In our series 9x we have for a number of years assembled a small group of works by a single artist. This spring, we are pleased to present 9 "boxes" by Joseph Beuys.
This concentrated arrangement of works around the "dumb box" is designed to highlight the major role of the theme "box" in the oeuvre of Joseph Beuys.
As soon as Beuys began to create editions and multiples, he often provided them with a cardboard or wooden box to keep them in - a kind of home for the artistic idea that the particular work wanted to express. The artist also regarded the display cases that he used from a very early stage for creating a multitude of relationships between several different works, as boxes, as homes framing the complex entirety. In his large installations and performances – and one often resulted in the other – the motif of the box was often prominent, as an independent object or a frame charged with meaning.
The “box” for Beuys is always a symbolic vessel, indicative of the need to be filled, of a spiritual content and not simply a receptacle. This is perhaps made clearest in the very simple multiple of the “Intuitionskiste,” a plain wooden box, which Beuys only inscribed in pencil with the word “intuition” and his signature. A clear prompt to the viewer to become active himself, to seek spiritual filling and to see the symbol of the vessel as an indication of the need to be creative oneself in the Beuysian sense.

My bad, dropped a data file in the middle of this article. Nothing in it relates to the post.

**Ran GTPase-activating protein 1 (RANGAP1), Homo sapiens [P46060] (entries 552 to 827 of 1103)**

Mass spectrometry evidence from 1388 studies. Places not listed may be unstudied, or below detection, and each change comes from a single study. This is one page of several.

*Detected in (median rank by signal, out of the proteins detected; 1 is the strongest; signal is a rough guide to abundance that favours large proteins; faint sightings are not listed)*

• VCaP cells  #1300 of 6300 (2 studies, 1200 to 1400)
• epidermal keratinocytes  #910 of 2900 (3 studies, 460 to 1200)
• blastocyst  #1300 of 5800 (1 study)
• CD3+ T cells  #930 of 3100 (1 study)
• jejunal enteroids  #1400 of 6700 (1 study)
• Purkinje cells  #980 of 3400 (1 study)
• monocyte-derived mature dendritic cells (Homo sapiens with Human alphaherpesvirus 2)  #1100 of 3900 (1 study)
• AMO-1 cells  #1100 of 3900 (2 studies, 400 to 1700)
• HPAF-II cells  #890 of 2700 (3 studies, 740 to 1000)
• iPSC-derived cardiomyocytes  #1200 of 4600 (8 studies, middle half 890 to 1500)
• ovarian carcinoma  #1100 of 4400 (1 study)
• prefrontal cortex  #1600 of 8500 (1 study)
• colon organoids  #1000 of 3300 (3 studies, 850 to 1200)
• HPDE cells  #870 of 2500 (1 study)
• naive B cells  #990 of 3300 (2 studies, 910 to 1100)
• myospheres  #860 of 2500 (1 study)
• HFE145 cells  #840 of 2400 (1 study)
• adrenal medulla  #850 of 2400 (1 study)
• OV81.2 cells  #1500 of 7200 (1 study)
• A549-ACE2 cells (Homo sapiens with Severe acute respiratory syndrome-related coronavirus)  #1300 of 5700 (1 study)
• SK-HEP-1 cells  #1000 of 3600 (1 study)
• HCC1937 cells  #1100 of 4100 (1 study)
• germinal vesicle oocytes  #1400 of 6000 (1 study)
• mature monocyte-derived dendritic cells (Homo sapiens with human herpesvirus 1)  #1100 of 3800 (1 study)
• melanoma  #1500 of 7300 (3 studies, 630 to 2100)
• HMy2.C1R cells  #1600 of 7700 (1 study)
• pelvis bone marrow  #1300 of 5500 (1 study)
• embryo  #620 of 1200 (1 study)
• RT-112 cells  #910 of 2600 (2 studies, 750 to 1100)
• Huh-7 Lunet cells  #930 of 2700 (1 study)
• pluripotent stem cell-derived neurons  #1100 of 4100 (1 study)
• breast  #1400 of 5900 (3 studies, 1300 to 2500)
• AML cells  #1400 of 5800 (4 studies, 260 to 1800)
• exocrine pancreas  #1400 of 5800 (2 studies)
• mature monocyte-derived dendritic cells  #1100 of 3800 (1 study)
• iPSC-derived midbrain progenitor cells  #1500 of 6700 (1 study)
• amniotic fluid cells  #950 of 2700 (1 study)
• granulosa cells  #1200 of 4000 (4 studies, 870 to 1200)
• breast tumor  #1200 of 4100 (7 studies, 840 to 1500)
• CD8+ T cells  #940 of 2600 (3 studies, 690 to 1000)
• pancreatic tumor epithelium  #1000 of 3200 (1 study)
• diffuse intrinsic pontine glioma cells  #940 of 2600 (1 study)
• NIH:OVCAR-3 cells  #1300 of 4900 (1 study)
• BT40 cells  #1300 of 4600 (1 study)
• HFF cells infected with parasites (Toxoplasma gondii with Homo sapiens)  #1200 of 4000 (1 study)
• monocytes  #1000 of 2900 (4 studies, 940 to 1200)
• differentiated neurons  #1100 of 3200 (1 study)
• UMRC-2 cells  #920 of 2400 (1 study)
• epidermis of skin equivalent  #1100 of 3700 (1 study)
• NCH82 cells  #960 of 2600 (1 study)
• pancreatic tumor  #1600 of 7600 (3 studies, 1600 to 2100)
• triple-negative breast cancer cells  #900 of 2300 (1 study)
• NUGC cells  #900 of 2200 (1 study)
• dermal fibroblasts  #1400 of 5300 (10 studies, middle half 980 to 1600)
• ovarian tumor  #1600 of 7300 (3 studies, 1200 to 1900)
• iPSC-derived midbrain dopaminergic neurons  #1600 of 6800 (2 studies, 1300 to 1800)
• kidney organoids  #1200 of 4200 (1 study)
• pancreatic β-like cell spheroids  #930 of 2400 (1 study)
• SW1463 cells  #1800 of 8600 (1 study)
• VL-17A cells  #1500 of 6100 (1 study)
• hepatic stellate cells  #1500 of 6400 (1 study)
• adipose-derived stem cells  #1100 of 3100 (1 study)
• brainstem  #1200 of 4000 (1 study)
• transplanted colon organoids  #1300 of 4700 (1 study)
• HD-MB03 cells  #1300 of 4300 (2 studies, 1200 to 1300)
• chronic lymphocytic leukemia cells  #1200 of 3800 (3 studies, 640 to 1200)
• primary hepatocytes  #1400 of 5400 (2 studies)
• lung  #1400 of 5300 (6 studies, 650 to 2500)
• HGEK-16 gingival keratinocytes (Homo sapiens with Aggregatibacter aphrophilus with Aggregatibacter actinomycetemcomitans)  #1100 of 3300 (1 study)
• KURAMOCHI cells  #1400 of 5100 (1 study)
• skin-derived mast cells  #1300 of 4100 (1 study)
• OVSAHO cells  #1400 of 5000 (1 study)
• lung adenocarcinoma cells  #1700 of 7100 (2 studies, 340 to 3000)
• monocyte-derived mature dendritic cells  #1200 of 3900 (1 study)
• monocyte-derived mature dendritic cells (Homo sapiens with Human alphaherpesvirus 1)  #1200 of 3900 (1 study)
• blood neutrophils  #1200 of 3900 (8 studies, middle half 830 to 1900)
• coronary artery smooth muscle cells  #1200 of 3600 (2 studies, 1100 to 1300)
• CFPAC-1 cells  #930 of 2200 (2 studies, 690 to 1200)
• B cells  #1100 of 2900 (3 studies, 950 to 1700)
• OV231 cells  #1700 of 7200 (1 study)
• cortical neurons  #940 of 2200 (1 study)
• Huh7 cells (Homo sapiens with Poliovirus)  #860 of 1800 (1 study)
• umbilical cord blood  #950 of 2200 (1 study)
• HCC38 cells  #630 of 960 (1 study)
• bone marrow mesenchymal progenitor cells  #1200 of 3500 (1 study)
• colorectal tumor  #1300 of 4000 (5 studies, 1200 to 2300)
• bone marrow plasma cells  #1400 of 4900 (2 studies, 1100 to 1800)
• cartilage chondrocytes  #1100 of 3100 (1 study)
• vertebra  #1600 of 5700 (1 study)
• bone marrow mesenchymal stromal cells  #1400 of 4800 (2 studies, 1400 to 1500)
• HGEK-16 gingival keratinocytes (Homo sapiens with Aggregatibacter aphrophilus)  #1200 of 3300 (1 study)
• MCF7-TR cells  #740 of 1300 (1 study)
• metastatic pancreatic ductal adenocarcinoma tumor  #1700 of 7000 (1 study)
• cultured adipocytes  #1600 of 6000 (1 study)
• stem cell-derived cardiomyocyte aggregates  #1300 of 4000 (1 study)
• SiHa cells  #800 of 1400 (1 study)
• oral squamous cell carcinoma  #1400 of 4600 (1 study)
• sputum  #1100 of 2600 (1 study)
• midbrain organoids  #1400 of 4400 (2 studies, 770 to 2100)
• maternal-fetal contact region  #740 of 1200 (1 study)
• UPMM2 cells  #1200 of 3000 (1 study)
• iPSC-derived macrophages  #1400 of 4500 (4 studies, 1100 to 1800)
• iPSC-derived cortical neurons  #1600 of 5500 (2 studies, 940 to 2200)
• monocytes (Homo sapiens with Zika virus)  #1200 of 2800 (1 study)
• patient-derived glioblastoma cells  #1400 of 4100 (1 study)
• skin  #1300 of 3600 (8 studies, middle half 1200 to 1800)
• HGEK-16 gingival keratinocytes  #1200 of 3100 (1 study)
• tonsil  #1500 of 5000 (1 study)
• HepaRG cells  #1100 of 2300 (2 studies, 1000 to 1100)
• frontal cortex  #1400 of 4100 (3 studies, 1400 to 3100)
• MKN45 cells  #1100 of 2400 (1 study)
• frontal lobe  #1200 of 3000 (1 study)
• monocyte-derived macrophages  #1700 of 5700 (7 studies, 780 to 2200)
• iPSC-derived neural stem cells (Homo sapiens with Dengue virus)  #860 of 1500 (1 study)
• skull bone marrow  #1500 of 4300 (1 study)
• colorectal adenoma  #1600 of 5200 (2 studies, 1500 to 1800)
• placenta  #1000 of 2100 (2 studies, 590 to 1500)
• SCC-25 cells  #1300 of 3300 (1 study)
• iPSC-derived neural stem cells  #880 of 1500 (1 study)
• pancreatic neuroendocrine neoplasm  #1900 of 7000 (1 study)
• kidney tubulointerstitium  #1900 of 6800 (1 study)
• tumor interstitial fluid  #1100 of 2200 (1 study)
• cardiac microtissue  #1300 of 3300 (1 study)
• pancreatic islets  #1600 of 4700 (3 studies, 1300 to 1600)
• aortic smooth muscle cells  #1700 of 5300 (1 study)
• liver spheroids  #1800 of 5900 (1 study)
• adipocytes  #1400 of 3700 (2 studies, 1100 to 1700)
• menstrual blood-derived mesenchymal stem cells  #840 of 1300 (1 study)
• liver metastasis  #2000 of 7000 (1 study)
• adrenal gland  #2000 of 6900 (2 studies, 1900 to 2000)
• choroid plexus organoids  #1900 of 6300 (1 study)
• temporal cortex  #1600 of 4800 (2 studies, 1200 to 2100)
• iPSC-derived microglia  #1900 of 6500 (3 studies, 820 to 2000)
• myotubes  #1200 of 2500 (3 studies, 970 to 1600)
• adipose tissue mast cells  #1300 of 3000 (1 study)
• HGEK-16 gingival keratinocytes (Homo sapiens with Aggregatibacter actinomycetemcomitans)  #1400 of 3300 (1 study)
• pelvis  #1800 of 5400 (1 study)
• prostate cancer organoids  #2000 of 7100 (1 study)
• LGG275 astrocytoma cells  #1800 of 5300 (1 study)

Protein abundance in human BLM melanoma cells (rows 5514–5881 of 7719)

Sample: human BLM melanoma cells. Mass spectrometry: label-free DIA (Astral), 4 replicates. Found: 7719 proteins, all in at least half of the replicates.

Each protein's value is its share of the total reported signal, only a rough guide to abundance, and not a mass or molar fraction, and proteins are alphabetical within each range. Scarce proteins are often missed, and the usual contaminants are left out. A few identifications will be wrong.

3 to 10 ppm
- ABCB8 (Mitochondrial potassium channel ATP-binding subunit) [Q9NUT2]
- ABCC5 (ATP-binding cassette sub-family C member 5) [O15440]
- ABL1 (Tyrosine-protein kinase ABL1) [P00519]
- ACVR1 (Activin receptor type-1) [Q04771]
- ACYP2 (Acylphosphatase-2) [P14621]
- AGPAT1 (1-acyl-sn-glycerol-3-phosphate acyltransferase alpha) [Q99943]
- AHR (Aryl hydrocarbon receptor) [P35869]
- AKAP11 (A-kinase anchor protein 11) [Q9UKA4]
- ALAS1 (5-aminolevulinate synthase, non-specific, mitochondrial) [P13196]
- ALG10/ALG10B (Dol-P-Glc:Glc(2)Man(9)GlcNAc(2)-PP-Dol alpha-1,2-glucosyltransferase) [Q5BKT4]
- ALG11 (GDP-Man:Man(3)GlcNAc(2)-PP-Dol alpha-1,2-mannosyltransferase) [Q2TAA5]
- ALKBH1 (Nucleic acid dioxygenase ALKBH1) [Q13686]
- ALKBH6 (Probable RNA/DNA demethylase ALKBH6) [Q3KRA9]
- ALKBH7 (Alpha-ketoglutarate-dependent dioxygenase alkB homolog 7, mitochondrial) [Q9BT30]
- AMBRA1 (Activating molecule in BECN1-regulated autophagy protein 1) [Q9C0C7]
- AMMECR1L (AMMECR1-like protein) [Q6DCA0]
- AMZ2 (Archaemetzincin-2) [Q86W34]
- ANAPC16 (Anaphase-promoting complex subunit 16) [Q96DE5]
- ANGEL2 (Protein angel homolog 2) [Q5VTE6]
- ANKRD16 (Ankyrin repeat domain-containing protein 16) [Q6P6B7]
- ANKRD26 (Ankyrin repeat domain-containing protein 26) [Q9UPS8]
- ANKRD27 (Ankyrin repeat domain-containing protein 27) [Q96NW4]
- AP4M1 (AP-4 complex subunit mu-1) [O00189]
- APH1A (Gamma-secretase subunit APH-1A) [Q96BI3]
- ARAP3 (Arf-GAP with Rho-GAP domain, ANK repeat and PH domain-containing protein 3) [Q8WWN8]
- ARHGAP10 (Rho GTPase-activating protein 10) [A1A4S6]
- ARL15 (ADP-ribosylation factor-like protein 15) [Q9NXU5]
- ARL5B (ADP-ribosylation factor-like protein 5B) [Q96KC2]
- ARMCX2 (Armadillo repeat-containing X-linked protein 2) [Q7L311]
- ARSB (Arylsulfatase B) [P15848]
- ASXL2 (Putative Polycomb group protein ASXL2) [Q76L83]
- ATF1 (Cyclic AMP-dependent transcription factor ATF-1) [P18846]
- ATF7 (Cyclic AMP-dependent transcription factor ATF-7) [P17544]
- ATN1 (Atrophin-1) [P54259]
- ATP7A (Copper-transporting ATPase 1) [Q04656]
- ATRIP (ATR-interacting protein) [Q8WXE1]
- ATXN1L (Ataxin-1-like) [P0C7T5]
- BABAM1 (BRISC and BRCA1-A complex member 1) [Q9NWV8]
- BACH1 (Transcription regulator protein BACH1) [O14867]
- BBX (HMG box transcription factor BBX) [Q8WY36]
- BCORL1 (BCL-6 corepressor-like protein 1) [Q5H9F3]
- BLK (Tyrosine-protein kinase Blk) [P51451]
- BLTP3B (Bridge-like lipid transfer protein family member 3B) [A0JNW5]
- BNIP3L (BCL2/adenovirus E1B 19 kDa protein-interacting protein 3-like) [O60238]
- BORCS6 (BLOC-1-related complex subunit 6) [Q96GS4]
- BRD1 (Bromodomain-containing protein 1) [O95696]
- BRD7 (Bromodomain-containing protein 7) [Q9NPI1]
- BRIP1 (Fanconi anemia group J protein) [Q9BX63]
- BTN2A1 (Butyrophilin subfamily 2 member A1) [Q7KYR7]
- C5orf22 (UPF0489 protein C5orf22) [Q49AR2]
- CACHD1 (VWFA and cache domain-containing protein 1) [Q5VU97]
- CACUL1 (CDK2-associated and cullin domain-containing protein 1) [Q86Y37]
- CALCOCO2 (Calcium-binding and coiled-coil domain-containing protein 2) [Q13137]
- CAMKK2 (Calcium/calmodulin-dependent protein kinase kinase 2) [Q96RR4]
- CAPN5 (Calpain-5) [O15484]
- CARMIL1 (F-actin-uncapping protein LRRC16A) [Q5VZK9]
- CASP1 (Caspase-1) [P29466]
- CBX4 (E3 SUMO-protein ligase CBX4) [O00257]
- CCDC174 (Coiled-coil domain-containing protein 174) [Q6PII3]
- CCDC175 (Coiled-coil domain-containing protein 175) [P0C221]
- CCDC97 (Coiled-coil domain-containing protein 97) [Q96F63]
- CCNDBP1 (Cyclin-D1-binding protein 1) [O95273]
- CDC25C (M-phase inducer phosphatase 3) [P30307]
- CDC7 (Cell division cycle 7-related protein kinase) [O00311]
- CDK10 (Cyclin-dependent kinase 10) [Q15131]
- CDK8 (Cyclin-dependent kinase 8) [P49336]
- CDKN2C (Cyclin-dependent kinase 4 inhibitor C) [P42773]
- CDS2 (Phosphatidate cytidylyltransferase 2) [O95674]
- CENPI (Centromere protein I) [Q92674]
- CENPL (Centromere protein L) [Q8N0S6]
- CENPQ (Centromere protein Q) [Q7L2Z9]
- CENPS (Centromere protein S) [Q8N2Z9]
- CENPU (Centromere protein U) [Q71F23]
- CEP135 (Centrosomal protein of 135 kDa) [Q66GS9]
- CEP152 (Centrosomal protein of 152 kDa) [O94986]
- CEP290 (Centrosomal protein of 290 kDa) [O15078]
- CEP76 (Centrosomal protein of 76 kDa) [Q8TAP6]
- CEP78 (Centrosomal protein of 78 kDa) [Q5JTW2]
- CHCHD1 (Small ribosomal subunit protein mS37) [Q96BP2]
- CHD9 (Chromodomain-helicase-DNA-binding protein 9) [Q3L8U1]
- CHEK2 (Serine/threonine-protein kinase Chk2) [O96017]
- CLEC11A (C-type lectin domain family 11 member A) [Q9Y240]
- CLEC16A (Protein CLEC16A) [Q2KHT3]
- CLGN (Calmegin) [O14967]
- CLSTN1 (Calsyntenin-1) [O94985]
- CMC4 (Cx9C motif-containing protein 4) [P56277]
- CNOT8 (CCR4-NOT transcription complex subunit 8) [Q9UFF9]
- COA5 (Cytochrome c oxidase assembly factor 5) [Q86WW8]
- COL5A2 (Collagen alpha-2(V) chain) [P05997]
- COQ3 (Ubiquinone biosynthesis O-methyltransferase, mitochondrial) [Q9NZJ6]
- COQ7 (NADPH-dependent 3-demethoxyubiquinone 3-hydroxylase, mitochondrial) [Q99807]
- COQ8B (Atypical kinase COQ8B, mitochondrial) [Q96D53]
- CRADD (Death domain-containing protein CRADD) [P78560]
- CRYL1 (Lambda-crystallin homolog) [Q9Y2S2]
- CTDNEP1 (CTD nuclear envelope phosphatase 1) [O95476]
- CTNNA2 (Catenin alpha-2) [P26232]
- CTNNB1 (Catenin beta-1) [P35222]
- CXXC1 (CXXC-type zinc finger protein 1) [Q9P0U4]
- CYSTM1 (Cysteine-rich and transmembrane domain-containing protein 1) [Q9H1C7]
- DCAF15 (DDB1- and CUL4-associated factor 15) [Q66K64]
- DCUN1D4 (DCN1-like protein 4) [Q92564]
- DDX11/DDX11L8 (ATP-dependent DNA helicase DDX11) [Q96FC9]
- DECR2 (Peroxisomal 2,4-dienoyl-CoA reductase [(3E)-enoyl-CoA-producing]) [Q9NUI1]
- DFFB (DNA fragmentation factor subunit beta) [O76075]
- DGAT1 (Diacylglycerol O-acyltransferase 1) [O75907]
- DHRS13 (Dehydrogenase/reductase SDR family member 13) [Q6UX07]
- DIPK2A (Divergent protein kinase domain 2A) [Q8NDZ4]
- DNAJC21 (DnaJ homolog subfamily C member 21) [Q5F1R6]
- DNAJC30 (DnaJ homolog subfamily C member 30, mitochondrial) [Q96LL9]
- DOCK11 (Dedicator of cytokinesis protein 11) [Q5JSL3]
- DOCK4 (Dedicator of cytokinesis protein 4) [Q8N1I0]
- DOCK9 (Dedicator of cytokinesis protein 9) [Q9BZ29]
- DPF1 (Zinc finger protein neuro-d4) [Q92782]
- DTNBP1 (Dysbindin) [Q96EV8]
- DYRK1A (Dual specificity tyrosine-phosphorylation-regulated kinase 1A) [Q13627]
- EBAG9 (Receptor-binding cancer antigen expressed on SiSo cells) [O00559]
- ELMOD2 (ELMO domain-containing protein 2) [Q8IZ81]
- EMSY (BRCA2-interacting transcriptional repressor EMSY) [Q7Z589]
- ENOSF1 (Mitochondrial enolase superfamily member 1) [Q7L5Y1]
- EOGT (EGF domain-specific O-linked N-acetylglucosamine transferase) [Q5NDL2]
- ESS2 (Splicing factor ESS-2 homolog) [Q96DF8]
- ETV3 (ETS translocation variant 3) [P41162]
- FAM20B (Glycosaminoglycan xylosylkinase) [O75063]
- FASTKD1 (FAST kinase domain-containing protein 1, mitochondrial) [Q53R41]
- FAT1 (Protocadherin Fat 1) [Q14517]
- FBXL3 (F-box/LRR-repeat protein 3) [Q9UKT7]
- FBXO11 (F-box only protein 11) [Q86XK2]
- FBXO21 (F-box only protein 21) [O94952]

Beuys – for whom the spiritual heritage of Western culture (as a relict of the lost holistic nature with the Eastern spiritual world) and in particular the alchemical linking of the physical with the transcendental world were extremely important – thus refers to the concept of the “corpus quasi vas,” i.e. the material body as a vessel and home of the immaterial soul. For Beuys, this connection becomes palpable in the effects of energy, warmth, insulation – the exchange of forces is life; the transcendent becomes tangible in its experience through the senses.
Hence his personal material iconography of fat and felt, copper, zinc and sulphur – materials that generate, concentrate, guide or insulate such energy flows. In the “Dumme Kiste” of 1983, Beuys expressed this symbolism with great clarity, for the energy cannot flow through its copper plates since they are separated from one another by insulating felt strips. That is why the box is “stupid” – it does not permit the energy to circulate and thus opposes the uptake of a spiritual, immaterial content.